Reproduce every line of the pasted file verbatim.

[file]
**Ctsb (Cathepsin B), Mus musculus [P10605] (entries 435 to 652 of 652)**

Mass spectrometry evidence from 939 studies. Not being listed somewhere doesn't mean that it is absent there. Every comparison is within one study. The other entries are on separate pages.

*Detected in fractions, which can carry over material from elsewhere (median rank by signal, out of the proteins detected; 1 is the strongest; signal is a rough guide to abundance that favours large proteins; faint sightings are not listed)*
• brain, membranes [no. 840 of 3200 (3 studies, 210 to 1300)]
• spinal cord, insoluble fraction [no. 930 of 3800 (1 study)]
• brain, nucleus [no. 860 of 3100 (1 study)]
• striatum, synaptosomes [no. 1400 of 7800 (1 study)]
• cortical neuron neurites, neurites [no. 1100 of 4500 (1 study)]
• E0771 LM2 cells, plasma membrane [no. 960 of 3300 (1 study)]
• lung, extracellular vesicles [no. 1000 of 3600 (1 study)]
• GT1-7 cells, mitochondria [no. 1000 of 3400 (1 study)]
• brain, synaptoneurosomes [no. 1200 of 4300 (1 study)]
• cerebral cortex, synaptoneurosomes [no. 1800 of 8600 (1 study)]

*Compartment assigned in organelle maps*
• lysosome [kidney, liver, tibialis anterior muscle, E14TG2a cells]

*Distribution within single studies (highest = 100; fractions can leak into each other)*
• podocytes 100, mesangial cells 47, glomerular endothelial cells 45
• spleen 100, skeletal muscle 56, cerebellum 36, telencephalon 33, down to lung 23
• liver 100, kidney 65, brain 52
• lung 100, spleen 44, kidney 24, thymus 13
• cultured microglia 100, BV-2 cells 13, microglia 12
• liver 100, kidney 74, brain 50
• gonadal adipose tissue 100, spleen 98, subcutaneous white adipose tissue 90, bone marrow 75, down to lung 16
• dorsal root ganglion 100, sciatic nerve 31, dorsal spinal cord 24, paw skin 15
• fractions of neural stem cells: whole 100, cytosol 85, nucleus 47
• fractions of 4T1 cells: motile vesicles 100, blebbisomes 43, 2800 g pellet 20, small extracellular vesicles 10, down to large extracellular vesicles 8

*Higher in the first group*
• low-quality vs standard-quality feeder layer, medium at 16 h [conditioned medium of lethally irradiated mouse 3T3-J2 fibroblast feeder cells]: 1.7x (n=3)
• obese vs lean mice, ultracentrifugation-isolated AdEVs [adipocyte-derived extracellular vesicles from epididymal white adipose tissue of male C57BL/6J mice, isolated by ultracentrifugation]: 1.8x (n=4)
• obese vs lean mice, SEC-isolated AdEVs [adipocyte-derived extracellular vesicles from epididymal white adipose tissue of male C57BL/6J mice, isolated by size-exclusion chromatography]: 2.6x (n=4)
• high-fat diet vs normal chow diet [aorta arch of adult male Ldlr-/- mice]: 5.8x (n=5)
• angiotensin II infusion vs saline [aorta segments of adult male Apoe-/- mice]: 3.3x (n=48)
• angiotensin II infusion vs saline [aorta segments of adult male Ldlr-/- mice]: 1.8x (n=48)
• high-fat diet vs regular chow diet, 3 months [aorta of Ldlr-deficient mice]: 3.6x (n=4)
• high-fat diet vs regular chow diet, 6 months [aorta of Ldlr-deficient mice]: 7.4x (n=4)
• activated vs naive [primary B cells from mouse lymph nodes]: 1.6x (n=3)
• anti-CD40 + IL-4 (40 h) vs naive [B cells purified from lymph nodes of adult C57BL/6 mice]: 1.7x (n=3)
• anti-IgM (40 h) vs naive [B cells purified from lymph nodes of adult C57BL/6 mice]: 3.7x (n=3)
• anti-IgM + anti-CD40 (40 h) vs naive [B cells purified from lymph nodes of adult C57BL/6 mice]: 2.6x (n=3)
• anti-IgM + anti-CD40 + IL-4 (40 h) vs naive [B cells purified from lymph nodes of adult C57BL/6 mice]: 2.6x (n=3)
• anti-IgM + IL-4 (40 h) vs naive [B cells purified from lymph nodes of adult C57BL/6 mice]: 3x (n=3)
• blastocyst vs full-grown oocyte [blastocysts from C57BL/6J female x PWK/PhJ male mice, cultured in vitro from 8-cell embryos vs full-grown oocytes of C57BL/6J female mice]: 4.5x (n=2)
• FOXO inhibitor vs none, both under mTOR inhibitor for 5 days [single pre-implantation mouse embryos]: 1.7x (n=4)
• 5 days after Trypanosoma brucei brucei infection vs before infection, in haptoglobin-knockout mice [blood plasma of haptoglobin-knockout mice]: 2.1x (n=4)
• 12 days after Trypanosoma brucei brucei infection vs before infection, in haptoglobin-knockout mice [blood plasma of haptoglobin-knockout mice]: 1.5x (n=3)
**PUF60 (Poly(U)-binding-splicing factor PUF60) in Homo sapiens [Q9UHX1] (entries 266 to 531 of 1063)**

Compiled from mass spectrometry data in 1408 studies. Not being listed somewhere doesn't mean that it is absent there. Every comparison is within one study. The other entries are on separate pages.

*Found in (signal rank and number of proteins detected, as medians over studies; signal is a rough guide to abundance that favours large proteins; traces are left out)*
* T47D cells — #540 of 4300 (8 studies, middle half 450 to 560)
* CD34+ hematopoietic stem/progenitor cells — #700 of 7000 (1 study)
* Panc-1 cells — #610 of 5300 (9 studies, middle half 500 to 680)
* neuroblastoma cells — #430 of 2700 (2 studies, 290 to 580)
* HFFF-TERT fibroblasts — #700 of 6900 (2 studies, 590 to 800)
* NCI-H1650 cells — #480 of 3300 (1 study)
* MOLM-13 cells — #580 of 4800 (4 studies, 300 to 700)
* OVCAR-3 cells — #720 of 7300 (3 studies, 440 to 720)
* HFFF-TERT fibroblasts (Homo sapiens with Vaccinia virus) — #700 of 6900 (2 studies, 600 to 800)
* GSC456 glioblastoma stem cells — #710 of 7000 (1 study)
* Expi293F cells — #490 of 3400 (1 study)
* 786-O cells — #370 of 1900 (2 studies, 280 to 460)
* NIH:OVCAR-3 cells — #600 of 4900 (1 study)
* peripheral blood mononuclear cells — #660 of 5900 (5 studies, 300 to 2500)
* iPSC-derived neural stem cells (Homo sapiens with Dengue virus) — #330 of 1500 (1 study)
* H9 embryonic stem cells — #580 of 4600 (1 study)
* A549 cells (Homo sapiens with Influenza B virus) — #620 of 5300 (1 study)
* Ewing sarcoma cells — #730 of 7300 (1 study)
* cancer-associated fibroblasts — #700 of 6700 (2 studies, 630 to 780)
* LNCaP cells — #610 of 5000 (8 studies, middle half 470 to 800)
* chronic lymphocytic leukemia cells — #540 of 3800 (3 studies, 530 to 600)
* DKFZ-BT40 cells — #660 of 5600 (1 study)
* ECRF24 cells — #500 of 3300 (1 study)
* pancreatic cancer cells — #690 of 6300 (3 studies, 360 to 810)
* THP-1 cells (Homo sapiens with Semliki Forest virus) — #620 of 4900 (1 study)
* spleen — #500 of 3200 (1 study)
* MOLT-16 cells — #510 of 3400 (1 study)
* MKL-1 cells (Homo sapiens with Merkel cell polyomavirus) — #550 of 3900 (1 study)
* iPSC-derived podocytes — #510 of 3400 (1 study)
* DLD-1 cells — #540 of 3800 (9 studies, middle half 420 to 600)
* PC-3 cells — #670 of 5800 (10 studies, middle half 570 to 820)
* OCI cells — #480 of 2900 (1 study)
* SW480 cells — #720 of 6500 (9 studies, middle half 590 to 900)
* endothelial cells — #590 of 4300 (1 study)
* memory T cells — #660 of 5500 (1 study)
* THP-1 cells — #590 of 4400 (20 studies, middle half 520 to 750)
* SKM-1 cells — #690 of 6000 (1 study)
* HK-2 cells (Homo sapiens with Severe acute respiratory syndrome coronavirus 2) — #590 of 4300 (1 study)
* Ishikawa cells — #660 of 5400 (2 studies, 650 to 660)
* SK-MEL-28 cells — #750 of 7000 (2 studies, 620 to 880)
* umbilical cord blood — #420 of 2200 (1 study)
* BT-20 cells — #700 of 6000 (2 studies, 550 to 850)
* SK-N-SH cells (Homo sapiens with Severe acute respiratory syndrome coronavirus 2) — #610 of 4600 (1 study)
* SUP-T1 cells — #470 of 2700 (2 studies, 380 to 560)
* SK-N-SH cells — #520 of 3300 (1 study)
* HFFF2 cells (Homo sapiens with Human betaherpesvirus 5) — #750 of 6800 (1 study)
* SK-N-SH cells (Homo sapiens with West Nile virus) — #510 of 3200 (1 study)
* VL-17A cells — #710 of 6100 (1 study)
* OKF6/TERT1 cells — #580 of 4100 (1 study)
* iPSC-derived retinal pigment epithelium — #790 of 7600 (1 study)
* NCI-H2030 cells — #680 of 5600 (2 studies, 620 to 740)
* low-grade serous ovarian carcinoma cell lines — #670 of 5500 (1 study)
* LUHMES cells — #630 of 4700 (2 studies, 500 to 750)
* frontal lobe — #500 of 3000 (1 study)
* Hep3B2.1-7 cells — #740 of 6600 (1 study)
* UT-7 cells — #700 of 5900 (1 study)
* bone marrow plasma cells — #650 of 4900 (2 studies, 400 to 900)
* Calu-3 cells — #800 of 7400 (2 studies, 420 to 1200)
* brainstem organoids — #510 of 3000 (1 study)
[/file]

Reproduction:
**Ctsb (Cathepsin B), Mus musculus [P10605] (entries 435 to 652 of 652)**

Mass spectrometry evidence from 939 studies. Not being listed somewhere doesn't mean that it is absent there. Every comparison is within one study. The other entries are on separate pages.

*Detected in fractions, which can carry over material from elsewhere (median rank by signal, out of the proteins detected; 1 is the strongest; signal is a rough guide to abundance that favours large proteins; faint sightings are not listed)*
• brain, membranes [no. 840 of 3200 (3 studies, 210 to 1300)]
• spinal cord, insoluble fraction [no. 930 of 3800 (1 study)]
• brain, nucleus [no. 860 of 3100 (1 study)]
• striatum, synaptosomes [no. 1400 of 7800 (1 study)]
• cortical neuron neurites, neurites [no. 1100 of 4500 (1 study)]
• E0771 LM2 cells, plasma membrane [no. 960 of 3300 (1 study)]
• lung, extracellular vesicles [no. 1000 of 3600 (1 study)]
• GT1-7 cells, mitochondria [no. 1000 of 3400 (1 study)]
• brain, synaptoneurosomes [no. 1200 of 4300 (1 study)]
• cerebral cortex, synaptoneurosomes [no. 1800 of 8600 (1 study)]

*Compartment assigned in organelle maps*
• lysosome [kidney, liver, tibialis anterior muscle, E14TG2a cells]

*Distribution within single studies (highest = 100; fractions can leak into each other)*
• podocytes 100, mesangial cells 47, glomerular endothelial cells 45
• spleen 100, skeletal muscle 56, cerebellum 36, telencephalon 33, down to lung 23
• liver 100, kidney 65, brain 52
• lung 100, spleen 44, kidney 24, thymus 13
• cultured microglia 100, BV-2 cells 13, microglia 12
• liver 100, kidney 74, brain 50
• gonadal adipose tissue 100, spleen 98, subcutaneous white adipose tissue 90, bone marrow 75, down to lung 16
• dorsal root ganglion 100, sciatic nerve 31, dorsal spinal cord 24, paw skin 15
• fractions of neural stem cells: whole 100, cytosol 85, nucleus 47
• fractions of 4T1 cells: motile vesicles 100, blebbisomes 43, 2800 g pellet 20, small extracellular vesicles 10, down to large extracellular vesicles 8

*Higher in the first group*
• low-quality vs standard-quality feeder layer, medium at 16 h [conditioned medium of lethally irradiated mouse 3T3-J2 fibroblast feeder cells]: 1.7x (n=3)
• obese vs lean mice, ultracentrifugation-isolated AdEVs [adipocyte-derived extracellular vesicles from epididymal white adipose tissue of male C57BL/6J mice, isolated by ultracentrifugation]: 1.8x (n=4)
• obese vs lean mice, SEC-isolated AdEVs [adipocyte-derived extracellular vesicles from epididymal white adipose tissue of male C57BL/6J mice, isolated by size-exclusion chromatography]: 2.6x (n=4)
• high-fat diet vs normal chow diet [aorta arch of adult male Ldlr-/- mice]: 5.8x (n=5)
• angiotensin II infusion vs saline [aorta segments of adult male Apoe-/- mice]: 3.3x (n=48)
• angiotensin II infusion vs saline [aorta segments of adult male Ldlr-/- mice]: 1.8x (n=48)
• high-fat diet vs regular chow diet, 3 months [aorta of Ldlr-deficient mice]: 3.6x (n=4)
• high-fat diet vs regular chow diet, 6 months [aorta of Ldlr-deficient mice]: 7.4x (n=4)
• activated vs naive [primary B cells from mouse lymph nodes]: 1.6x (n=3)
• anti-CD40 + IL-4 (40 h) vs naive [B cells purified from lymph nodes of adult C57BL/6 mice]: 1.7x (n=3)
• anti-IgM (40 h) vs naive [B cells purified from lymph nodes of adult C57BL/6 mice]: 3.7x (n=3)
• anti-IgM + anti-CD40 (40 h) vs naive [B cells purified from lymph nodes of adult C57BL/6 mice]: 2.6x (n=3)
• anti-IgM + anti-CD40 + IL-4 (40 h) vs naive [B cells purified from lymph nodes of adult C57BL/6 mice]: 2.6x (n=3)
• anti-IgM + IL-4 (40 h) vs naive [B cells purified from lymph nodes of adult C57BL/6 mice]: 3x (n=3)
• blastocyst vs full-grown oocyte [blastocysts from C57BL/6J female x PWK/PhJ male mice, cultured in vitro from 8-cell embryos vs full-grown oocytes of C57BL/6J female mice]: 4.5x (n=2)
• FOXO inhibitor vs none, both under mTOR inhibitor for 5 days [single pre-implantation mouse embryos]: 1.7x (n=4)
• 5 days after Trypanosoma brucei brucei infection vs before infection, in haptoglobin-knockout mice [blood plasma of haptoglobin-knockout mice]: 2.1x (n=4)
• 12 days after Trypanosoma brucei brucei infection vs before infection, in haptoglobin-knockout mice [blood plasma of haptoglobin-knockout mice]: 1.5x (n=3)
**PUF60 (Poly(U)-binding-splicing factor PUF60) in Homo sapiens [Q9UHX1] (entries 266 to 531 of 1063)**

Compiled from mass spectrometry data in 1408 studies. Not being listed somewhere doesn't mean that it is absent there. Every comparison is within one study. The other entries are on separate pages.

*Found in (signal rank and number of proteins detected, as medians over studies; signal is a rough guide to abundance that favours large proteins; traces are left out)*
* T47D cells — #540 of 4300 (8 studies, middle half 450 to 560)
* CD34+ hematopoietic stem/progenitor cells — #700 of 7000 (1 study)
* Panc-1 cells — #610 of 5300 (9 studies, middle half 500 to 680)
* neuroblastoma cells — #430 of 2700 (2 studies, 290 to 580)
* HFFF-TERT fibroblasts — #700 of 6900 (2 studies, 590 to 800)
* NCI-H1650 cells — #480 of 3300 (1 study)
* MOLM-13 cells — #580 of 4800 (4 studies, 300 to 700)
* OVCAR-3 cells — #720 of 7300 (3 studies, 440 to 720)
* HFFF-TERT fibroblasts (Homo sapiens with Vaccinia virus) — #700 of 6900 (2 studies, 600 to 800)
* GSC456 glioblastoma stem cells — #710 of 7000 (1 study)
* Expi293F cells — #490 of 3400 (1 study)
* 786-O cells — #370 of 1900 (2 studies, 280 to 460)
* NIH:OVCAR-3 cells — #600 of 4900 (1 study)
* peripheral blood mononuclear cells — #660 of 5900 (5 studies, 300 to 2500)
* iPSC-derived neural stem cells (Homo sapiens with Dengue virus) — #330 of 1500 (1 study)
* H9 embryonic stem cells — #580 of 4600 (1 study)
* A549 cells (Homo sapiens with Influenza B virus) — #620 of 5300 (1 study)
* Ewing sarcoma cells — #730 of 7300 (1 study)
* cancer-associated fibroblasts — #700 of 6700 (2 studies, 630 to 780)
* LNCaP cells — #610 of 5000 (8 studies, middle half 470 to 800)
* chronic lymphocytic leukemia cells — #540 of 3800 (3 studies, 530 to 600)
* DKFZ-BT40 cells — #660 of 5600 (1 study)
* ECRF24 cells — #500 of 3300 (1 study)
* pancreatic cancer cells — #690 of 6300 (3 studies, 360 to 810)
* THP-1 cells (Homo sapiens with Semliki Forest virus) — #620 of 4900 (1 study)
* spleen — #500 of 3200 (1 study)
* MOLT-16 cells — #510 of 3400 (1 study)
* MKL-1 cells (Homo sapiens with Merkel cell polyomavirus) — #550 of 3900 (1 study)
* iPSC-derived podocytes — #510 of 3400 (1 study)
* DLD-1 cells — #540 of 3800 (9 studies, middle half 420 to 600)
* PC-3 cells — #670 of 5800 (10 studies, middle half 570 to 820)
* OCI cells — #480 of 2900 (1 study)
* SW480 cells — #720 of 6500 (9 studies, middle half 590 to 900)
* endothelial cells — #590 of 4300 (1 study)
* memory T cells — #660 of 5500 (1 study)
* THP-1 cells — #590 of 4400 (20 studies, middle half 520 to 750)
* SKM-1 cells — #690 of 6000 (1 study)
* HK-2 cells (Homo sapiens with Severe acute respiratory syndrome coronavirus 2) — #590 of 4300 (1 study)
* Ishikawa cells — #660 of 5400 (2 studies, 650 to 660)
* SK-MEL-28 cells — #750 of 7000 (2 studies, 620 to 880)
* umbilical cord blood — #420 of 2200 (1 study)
* BT-20 cells — #700 of 6000 (2 studies, 550 to 850)
* SK-N-SH cells (Homo sapiens with Severe acute respiratory syndrome coronavirus 2) — #610 of 4600 (1 study)
* SUP-T1 cells — #470 of 2700 (2 studies, 380 to 560)
* SK-N-SH cells — #520 of 3300 (1 study)
* HFFF2 cells (Homo sapiens with Human betaherpesvirus 5) — #750 of 6800 (1 study)
* SK-N-SH cells (Homo sapiens with West Nile virus) — #510 of 3200 (1 study)
* VL-17A cells — #710 of 6100 (1 study)
* OKF6/TERT1 cells — #580 of 4100 (1 study)
* iPSC-derived retinal pigment epithelium — #790 of 7600 (1 study)
* NCI-H2030 cells — #680 of 5600 (2 studies, 620 to 740)
* low-grade serous ovarian carcinoma cell lines — #670 of 5500 (1 study)
* LUHMES cells — #630 of 4700 (2 studies, 500 to 750)
* frontal lobe — #500 of 3000 (1 study)
* Hep3B2.1-7 cells — #740 of 6600 (1 study)
* UT-7 cells — #700 of 5900 (1 study)
* bone marrow plasma cells — #650 of 4900 (2 studies, 400 to 900)
* Calu-3 cells — #800 of 7400 (2 studies, 420 to 1200)
* brainstem organoids — #510 of 3000 (1 study)